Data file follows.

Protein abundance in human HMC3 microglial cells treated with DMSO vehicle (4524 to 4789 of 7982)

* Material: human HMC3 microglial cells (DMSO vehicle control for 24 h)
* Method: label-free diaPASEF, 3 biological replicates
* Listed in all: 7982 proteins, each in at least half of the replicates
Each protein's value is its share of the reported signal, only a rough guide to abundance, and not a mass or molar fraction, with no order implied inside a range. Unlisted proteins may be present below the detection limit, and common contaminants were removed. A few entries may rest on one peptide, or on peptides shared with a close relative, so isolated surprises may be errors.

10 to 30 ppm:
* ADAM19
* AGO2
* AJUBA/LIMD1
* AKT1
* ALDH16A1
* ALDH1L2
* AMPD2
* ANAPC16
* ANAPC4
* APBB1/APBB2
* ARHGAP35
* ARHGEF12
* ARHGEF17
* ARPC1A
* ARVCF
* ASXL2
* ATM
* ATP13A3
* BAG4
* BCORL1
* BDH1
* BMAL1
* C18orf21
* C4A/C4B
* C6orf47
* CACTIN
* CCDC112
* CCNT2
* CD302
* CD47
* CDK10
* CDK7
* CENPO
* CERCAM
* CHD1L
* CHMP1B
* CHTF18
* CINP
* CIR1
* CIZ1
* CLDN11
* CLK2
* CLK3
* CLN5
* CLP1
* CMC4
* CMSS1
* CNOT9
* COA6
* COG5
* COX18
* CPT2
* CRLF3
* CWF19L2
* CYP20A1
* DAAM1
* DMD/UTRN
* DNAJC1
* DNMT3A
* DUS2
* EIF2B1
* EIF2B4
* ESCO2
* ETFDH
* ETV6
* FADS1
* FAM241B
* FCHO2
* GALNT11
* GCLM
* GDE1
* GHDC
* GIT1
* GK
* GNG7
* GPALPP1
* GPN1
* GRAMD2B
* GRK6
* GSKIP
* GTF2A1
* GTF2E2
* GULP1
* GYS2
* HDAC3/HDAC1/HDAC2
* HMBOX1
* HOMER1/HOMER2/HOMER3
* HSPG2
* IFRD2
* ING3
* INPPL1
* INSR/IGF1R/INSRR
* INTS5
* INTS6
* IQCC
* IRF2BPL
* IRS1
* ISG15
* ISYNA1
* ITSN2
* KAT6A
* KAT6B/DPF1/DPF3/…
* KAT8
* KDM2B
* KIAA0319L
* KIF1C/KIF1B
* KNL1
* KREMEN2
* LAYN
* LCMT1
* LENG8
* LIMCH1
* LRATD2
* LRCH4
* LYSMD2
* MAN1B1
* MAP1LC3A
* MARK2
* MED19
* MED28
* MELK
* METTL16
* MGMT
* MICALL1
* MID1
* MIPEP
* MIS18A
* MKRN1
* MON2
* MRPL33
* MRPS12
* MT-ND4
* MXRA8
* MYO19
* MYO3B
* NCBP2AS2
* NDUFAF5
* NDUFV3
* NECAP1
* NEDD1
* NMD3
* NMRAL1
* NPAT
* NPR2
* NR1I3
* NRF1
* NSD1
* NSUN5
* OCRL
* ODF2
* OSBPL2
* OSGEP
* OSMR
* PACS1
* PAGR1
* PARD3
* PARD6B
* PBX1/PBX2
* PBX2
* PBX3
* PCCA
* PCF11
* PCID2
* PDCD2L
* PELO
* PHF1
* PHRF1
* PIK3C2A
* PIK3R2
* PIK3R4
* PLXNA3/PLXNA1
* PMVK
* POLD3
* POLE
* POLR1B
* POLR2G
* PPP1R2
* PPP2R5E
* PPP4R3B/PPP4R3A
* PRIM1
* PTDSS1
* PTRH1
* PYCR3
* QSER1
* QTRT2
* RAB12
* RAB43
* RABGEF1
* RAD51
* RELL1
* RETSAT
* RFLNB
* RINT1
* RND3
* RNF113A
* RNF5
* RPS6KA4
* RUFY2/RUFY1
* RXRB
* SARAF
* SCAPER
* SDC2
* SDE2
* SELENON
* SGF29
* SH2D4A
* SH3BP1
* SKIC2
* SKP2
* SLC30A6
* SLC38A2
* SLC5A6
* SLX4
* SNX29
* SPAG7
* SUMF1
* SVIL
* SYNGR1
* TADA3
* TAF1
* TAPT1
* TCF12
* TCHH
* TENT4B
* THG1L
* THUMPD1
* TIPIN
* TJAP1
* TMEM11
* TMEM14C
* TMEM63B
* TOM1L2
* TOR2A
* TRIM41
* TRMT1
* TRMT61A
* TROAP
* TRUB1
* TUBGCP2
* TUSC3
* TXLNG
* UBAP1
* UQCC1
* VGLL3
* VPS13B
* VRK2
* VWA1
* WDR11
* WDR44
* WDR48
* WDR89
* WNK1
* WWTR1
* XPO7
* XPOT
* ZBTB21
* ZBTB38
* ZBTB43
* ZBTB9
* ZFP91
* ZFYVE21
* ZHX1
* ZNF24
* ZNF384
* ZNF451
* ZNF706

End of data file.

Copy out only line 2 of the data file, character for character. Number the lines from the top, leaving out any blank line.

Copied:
* Material: human HMC3 microglial cells (DMSO vehicle control for 24 h)